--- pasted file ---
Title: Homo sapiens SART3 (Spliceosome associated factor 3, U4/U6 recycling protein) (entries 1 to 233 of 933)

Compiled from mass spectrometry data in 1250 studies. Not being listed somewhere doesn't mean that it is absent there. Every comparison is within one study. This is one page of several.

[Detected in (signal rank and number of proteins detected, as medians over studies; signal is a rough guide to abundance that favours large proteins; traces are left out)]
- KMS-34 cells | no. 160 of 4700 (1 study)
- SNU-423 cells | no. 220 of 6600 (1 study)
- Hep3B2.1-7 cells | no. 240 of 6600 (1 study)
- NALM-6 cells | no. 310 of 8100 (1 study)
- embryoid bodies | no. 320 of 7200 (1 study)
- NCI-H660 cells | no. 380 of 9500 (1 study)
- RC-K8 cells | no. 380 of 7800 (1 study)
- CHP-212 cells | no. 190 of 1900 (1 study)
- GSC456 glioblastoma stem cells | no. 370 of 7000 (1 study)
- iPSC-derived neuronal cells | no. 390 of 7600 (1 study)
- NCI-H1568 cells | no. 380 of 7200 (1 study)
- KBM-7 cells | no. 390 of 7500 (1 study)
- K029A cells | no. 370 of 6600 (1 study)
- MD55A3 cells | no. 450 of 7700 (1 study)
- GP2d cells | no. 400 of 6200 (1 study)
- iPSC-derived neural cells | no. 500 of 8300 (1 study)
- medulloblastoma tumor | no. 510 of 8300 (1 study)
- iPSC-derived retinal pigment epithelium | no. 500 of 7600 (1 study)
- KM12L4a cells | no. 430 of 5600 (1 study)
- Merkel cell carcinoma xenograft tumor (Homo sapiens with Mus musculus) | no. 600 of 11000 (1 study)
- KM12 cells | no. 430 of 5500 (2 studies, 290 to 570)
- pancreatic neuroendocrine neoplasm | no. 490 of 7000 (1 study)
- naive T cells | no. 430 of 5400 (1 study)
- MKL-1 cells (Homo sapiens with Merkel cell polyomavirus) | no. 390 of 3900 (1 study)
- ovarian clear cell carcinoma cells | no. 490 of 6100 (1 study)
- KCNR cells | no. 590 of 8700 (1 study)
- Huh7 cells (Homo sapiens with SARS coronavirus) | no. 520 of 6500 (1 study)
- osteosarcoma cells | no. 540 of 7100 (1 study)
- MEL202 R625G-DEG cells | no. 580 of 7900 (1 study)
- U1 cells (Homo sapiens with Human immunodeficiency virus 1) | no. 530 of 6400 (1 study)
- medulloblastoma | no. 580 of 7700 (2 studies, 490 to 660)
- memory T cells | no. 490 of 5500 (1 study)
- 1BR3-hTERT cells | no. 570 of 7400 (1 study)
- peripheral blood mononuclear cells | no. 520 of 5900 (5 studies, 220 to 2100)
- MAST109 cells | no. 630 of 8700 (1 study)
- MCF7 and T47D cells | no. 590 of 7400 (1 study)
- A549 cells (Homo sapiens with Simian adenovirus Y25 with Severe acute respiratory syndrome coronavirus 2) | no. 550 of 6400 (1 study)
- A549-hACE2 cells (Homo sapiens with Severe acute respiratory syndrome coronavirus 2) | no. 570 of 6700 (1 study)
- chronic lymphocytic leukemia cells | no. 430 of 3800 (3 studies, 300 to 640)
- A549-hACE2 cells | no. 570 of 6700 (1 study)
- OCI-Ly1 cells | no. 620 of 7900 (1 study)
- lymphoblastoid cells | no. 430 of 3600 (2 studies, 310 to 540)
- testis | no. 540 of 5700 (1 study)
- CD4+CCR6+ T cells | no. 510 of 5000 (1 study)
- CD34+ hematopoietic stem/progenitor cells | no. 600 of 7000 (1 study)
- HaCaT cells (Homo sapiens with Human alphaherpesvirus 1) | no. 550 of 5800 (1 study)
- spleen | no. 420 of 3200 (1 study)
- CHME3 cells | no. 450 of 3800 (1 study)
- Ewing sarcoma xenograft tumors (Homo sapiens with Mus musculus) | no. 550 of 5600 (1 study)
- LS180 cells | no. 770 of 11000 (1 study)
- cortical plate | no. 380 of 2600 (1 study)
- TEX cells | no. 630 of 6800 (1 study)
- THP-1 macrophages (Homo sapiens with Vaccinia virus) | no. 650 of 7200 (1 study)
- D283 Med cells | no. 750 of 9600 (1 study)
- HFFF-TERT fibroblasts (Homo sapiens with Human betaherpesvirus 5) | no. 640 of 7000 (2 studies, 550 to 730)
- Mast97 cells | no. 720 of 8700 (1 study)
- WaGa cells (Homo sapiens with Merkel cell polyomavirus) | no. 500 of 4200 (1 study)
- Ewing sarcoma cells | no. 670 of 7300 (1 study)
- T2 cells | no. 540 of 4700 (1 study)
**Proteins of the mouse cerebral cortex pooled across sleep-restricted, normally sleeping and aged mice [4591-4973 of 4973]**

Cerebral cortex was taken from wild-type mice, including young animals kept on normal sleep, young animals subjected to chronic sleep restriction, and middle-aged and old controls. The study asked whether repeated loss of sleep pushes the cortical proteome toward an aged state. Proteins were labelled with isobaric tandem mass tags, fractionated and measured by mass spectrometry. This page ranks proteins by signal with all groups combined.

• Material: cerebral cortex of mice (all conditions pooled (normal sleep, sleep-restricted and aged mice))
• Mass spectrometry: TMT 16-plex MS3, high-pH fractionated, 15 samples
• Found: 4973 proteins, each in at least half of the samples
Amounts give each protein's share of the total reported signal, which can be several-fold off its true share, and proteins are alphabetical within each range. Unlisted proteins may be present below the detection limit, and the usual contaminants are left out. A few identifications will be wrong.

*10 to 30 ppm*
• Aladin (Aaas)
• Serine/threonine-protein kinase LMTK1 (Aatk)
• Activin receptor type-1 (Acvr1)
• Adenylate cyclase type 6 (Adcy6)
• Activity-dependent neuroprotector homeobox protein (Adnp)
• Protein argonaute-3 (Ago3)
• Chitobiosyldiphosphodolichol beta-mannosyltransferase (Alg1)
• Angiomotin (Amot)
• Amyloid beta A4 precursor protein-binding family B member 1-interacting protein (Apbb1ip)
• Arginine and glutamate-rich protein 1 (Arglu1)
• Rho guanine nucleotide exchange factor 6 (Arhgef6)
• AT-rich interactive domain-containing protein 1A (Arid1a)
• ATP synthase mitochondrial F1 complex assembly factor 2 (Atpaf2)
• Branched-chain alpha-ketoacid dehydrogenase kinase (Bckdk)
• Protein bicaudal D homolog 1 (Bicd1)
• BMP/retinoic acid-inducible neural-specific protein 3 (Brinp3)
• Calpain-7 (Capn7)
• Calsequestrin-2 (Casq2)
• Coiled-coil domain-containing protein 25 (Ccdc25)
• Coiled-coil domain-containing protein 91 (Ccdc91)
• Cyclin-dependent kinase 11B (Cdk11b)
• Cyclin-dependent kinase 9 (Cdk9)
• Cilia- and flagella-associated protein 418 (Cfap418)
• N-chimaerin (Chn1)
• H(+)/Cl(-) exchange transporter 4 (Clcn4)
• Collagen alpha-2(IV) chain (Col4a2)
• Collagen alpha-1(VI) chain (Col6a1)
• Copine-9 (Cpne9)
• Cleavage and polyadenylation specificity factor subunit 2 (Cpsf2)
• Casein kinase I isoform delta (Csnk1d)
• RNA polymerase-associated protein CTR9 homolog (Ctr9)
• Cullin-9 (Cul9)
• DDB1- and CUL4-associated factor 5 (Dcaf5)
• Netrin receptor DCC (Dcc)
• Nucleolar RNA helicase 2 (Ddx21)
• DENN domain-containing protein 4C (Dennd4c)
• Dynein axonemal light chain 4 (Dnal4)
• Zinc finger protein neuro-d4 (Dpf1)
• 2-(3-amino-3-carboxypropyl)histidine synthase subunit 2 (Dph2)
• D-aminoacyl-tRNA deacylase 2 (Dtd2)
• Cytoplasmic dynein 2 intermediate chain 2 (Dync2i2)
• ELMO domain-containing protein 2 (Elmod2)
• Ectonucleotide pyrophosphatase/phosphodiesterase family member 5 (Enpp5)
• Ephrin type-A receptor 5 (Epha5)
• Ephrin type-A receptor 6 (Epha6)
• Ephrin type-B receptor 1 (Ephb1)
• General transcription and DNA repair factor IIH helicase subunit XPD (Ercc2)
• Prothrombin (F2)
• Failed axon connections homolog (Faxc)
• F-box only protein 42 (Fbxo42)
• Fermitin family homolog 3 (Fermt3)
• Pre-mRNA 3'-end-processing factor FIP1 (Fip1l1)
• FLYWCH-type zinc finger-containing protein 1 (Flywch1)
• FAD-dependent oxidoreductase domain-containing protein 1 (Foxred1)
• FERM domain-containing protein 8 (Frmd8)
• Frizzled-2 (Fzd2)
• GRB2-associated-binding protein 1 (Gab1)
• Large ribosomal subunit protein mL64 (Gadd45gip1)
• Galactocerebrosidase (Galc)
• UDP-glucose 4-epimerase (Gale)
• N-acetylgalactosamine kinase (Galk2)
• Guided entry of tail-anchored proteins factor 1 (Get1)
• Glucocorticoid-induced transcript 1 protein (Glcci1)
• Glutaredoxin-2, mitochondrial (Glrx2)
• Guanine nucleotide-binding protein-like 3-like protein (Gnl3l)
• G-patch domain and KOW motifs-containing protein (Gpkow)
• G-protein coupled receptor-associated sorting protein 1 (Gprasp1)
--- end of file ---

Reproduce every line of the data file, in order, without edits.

Title: Homo sapiens SART3 (Spliceosome associated factor 3, U4/U6 recycling protein) (entries 1 to 233 of 933)

Compiled from mass spectrometry data in 1250 studies. Not being listed somewhere doesn't mean that it is absent there. Every comparison is within one study. This is one page of several.

[Detected in (signal rank and number of proteins detected, as medians over studies; signal is a rough guide to abundance that favours large proteins; traces are left out)]
- KMS-34 cells | no. 160 of 4700 (1 study)
- SNU-423 cells | no. 220 of 6600 (1 study)
- Hep3B2.1-7 cells | no. 240 of 6600 (1 study)
- NALM-6 cells | no. 310 of 8100 (1 study)
- embryoid bodies | no. 320 of 7200 (1 study)
- NCI-H660 cells | no. 380 of 9500 (1 study)
- RC-K8 cells | no. 380 of 7800 (1 study)
- CHP-212 cells | no. 190 of 1900 (1 study)
- GSC456 glioblastoma stem cells | no. 370 of 7000 (1 study)
- iPSC-derived neuronal cells | no. 390 of 7600 (1 study)
- NCI-H1568 cells | no. 380 of 7200 (1 study)
- KBM-7 cells | no. 390 of 7500 (1 study)
- K029A cells | no. 370 of 6600 (1 study)
- MD55A3 cells | no. 450 of 7700 (1 study)
- GP2d cells | no. 400 of 6200 (1 study)
- iPSC-derived neural cells | no. 500 of 8300 (1 study)
- medulloblastoma tumor | no. 510 of 8300 (1 study)
- iPSC-derived retinal pigment epithelium | no. 500 of 7600 (1 study)
- KM12L4a cells | no. 430 of 5600 (1 study)
- Merkel cell carcinoma xenograft tumor (Homo sapiens with Mus musculus) | no. 600 of 11000 (1 study)
- KM12 cells | no. 430 of 5500 (2 studies, 290 to 570)
- pancreatic neuroendocrine neoplasm | no. 490 of 7000 (1 study)
- naive T cells | no. 430 of 5400 (1 study)
- MKL-1 cells (Homo sapiens with Merkel cell polyomavirus) | no. 390 of 3900 (1 study)
- ovarian clear cell carcinoma cells | no. 490 of 6100 (1 study)
- KCNR cells | no. 590 of 8700 (1 study)
- Huh7 cells (Homo sapiens with SARS coronavirus) | no. 520 of 6500 (1 study)
- osteosarcoma cells | no. 540 of 7100 (1 study)
- MEL202 R625G-DEG cells | no. 580 of 7900 (1 study)
- U1 cells (Homo sapiens with Human immunodeficiency virus 1) | no. 530 of 6400 (1 study)
- medulloblastoma | no. 580 of 7700 (2 studies, 490 to 660)
- memory T cells | no. 490 of 5500 (1 study)
- 1BR3-hTERT cells | no. 570 of 7400 (1 study)
- peripheral blood mononuclear cells | no. 520 of 5900 (5 studies, 220 to 2100)
- MAST109 cells | no. 630 of 8700 (1 study)
- MCF7 and T47D cells | no. 590 of 7400 (1 study)
- A549 cells (Homo sapiens with Simian adenovirus Y25 with Severe acute respiratory syndrome coronavirus 2) | no. 550 of 6400 (1 study)
- A549-hACE2 cells (Homo sapiens with Severe acute respiratory syndrome coronavirus 2) | no. 570 of 6700 (1 study)
- chronic lymphocytic leukemia cells | no. 430 of 3800 (3 studies, 300 to 640)
- A549-hACE2 cells | no. 570 of 6700 (1 study)
- OCI-Ly1 cells | no. 620 of 7900 (1 study)
- lymphoblastoid cells | no. 430 of 3600 (2 studies, 310 to 540)
- testis | no. 540 of 5700 (1 study)
- CD4+CCR6+ T cells | no. 510 of 5000 (1 study)
- CD34+ hematopoietic stem/progenitor cells | no. 600 of 7000 (1 study)
- HaCaT cells (Homo sapiens with Human alphaherpesvirus 1) | no. 550 of 5800 (1 study)
- spleen | no. 420 of 3200 (1 study)
- CHME3 cells | no. 450 of 3800 (1 study)
- Ewing sarcoma xenograft tumors (Homo sapiens with Mus musculus) | no. 550 of 5600 (1 study)
- LS180 cells | no. 770 of 11000 (1 study)
- cortical plate | no. 380 of 2600 (1 study)
- TEX cells | no. 630 of 6800 (1 study)
- THP-1 macrophages (Homo sapiens with Vaccinia virus) | no. 650 of 7200 (1 study)
- D283 Med cells | no. 750 of 9600 (1 study)
- HFFF-TERT fibroblasts (Homo sapiens with Human betaherpesvirus 5) | no. 640 of 7000 (2 studies, 550 to 730)
- Mast97 cells | no. 720 of 8700 (1 study)
- WaGa cells (Homo sapiens with Merkel cell polyomavirus) | no. 500 of 4200 (1 study)
- Ewing sarcoma cells | no. 670 of 7300 (1 study)
- T2 cells | no. 540 of 4700 (1 study)
**Proteins of the mouse cerebral cortex pooled across sleep-restricted, normally sleeping and aged mice [4591-4973 of 4973]**

Cerebral cortex was taken from wild-type mice, including young animals kept on normal sleep, young animals subjected to chronic sleep restriction, and middle-aged and old controls. The study asked whether repeated loss of sleep pushes the cortical proteome toward an aged state. Proteins were labelled with isobaric tandem mass tags, fractionated and measured by mass spectrometry. This page ranks proteins by signal with all groups combined.

• Material: cerebral cortex of mice (all conditions pooled (normal sleep, sleep-restricted and aged mice))
• Mass spectrometry: TMT 16-plex MS3, high-pH fractionated, 15 samples
• Found: 4973 proteins, each in at least half of the samples
Amounts give each protein's share of the total reported signal, which can be several-fold off its true share, and proteins are alphabetical within each range. Unlisted proteins may be present below the detection limit, and the usual contaminants are left out. A few identifications will be wrong.

*10 to 30 ppm*
• Aladin (Aaas)
• Serine/threonine-protein kinase LMTK1 (Aatk)
• Activin receptor type-1 (Acvr1)
• Adenylate cyclase type 6 (Adcy6)
• Activity-dependent neuroprotector homeobox protein (Adnp)
• Protein argonaute-3 (Ago3)
• Chitobiosyldiphosphodolichol beta-mannosyltransferase (Alg1)
• Angiomotin (Amot)
• Amyloid beta A4 precursor protein-binding family B member 1-interacting protein (Apbb1ip)
• Arginine and glutamate-rich protein 1 (Arglu1)
• Rho guanine nucleotide exchange factor 6 (Arhgef6)
• AT-rich interactive domain-containing protein 1A (Arid1a)
• ATP synthase mitochondrial F1 complex assembly factor 2 (Atpaf2)
• Branched-chain alpha-ketoacid dehydrogenase kinase (Bckdk)
• Protein bicaudal D homolog 1 (Bicd1)
• BMP/retinoic acid-inducible neural-specific protein 3 (Brinp3)
• Calpain-7 (Capn7)
• Calsequestrin-2 (Casq2)
• Coiled-coil domain-containing protein 25 (Ccdc25)
• Coiled-coil domain-containing protein 91 (Ccdc91)
• Cyclin-dependent kinase 11B (Cdk11b)
• Cyclin-dependent kinase 9 (Cdk9)
• Cilia- and flagella-associated protein 418 (Cfap418)
• N-chimaerin (Chn1)
• H(+)/Cl(-) exchange transporter 4 (Clcn4)
• Collagen alpha-2(IV) chain (Col4a2)
• Collagen alpha-1(VI) chain (Col6a1)
• Copine-9 (Cpne9)
• Cleavage and polyadenylation specificity factor subunit 2 (Cpsf2)
• Casein kinase I isoform delta (Csnk1d)
• RNA polymerase-associated protein CTR9 homolog (Ctr9)
• Cullin-9 (Cul9)
• DDB1- and CUL4-associated factor 5 (Dcaf5)
• Netrin receptor DCC (Dcc)
• Nucleolar RNA helicase 2 (Ddx21)
• DENN domain-containing protein 4C (Dennd4c)
• Dynein axonemal light chain 4 (Dnal4)
• Zinc finger protein neuro-d4 (Dpf1)
• 2-(3-amino-3-carboxypropyl)histidine synthase subunit 2 (Dph2)
• D-aminoacyl-tRNA deacylase 2 (Dtd2)
• Cytoplasmic dynein 2 intermediate chain 2 (Dync2i2)
• ELMO domain-containing protein 2 (Elmod2)
• Ectonucleotide pyrophosphatase/phosphodiesterase family member 5 (Enpp5)
• Ephrin type-A receptor 5 (Epha5)
• Ephrin type-A receptor 6 (Epha6)
• Ephrin type-B receptor 1 (Ephb1)
• General transcription and DNA repair factor IIH helicase subunit XPD (Ercc2)
• Prothrombin (F2)
• Failed axon connections homolog (Faxc)
• F-box only protein 42 (Fbxo42)
• Fermitin family homolog 3 (Fermt3)
• Pre-mRNA 3'-end-processing factor FIP1 (Fip1l1)
• FLYWCH-type zinc finger-containing protein 1 (Flywch1)
• FAD-dependent oxidoreductase domain-containing protein 1 (Foxred1)
• FERM domain-containing protein 8 (Frmd8)
• Frizzled-2 (Fzd2)
• GRB2-associated-binding protein 1 (Gab1)
• Large ribosomal subunit protein mL64 (Gadd45gip1)
• Galactocerebrosidase (Galc)
• UDP-glucose 4-epimerase (Gale)
• N-acetylgalactosamine kinase (Galk2)
• Guided entry of tail-anchored proteins factor 1 (Get1)
• Glucocorticoid-induced transcript 1 protein (Glcci1)
• Glutaredoxin-2, mitochondrial (Glrx2)
• Guanine nucleotide-binding protein-like 3-like protein (Gnl3l)
• G-patch domain and KOW motifs-containing protein (Gpkow)
• G-protein coupled receptor-associated sorting protein 1 (Gprasp1)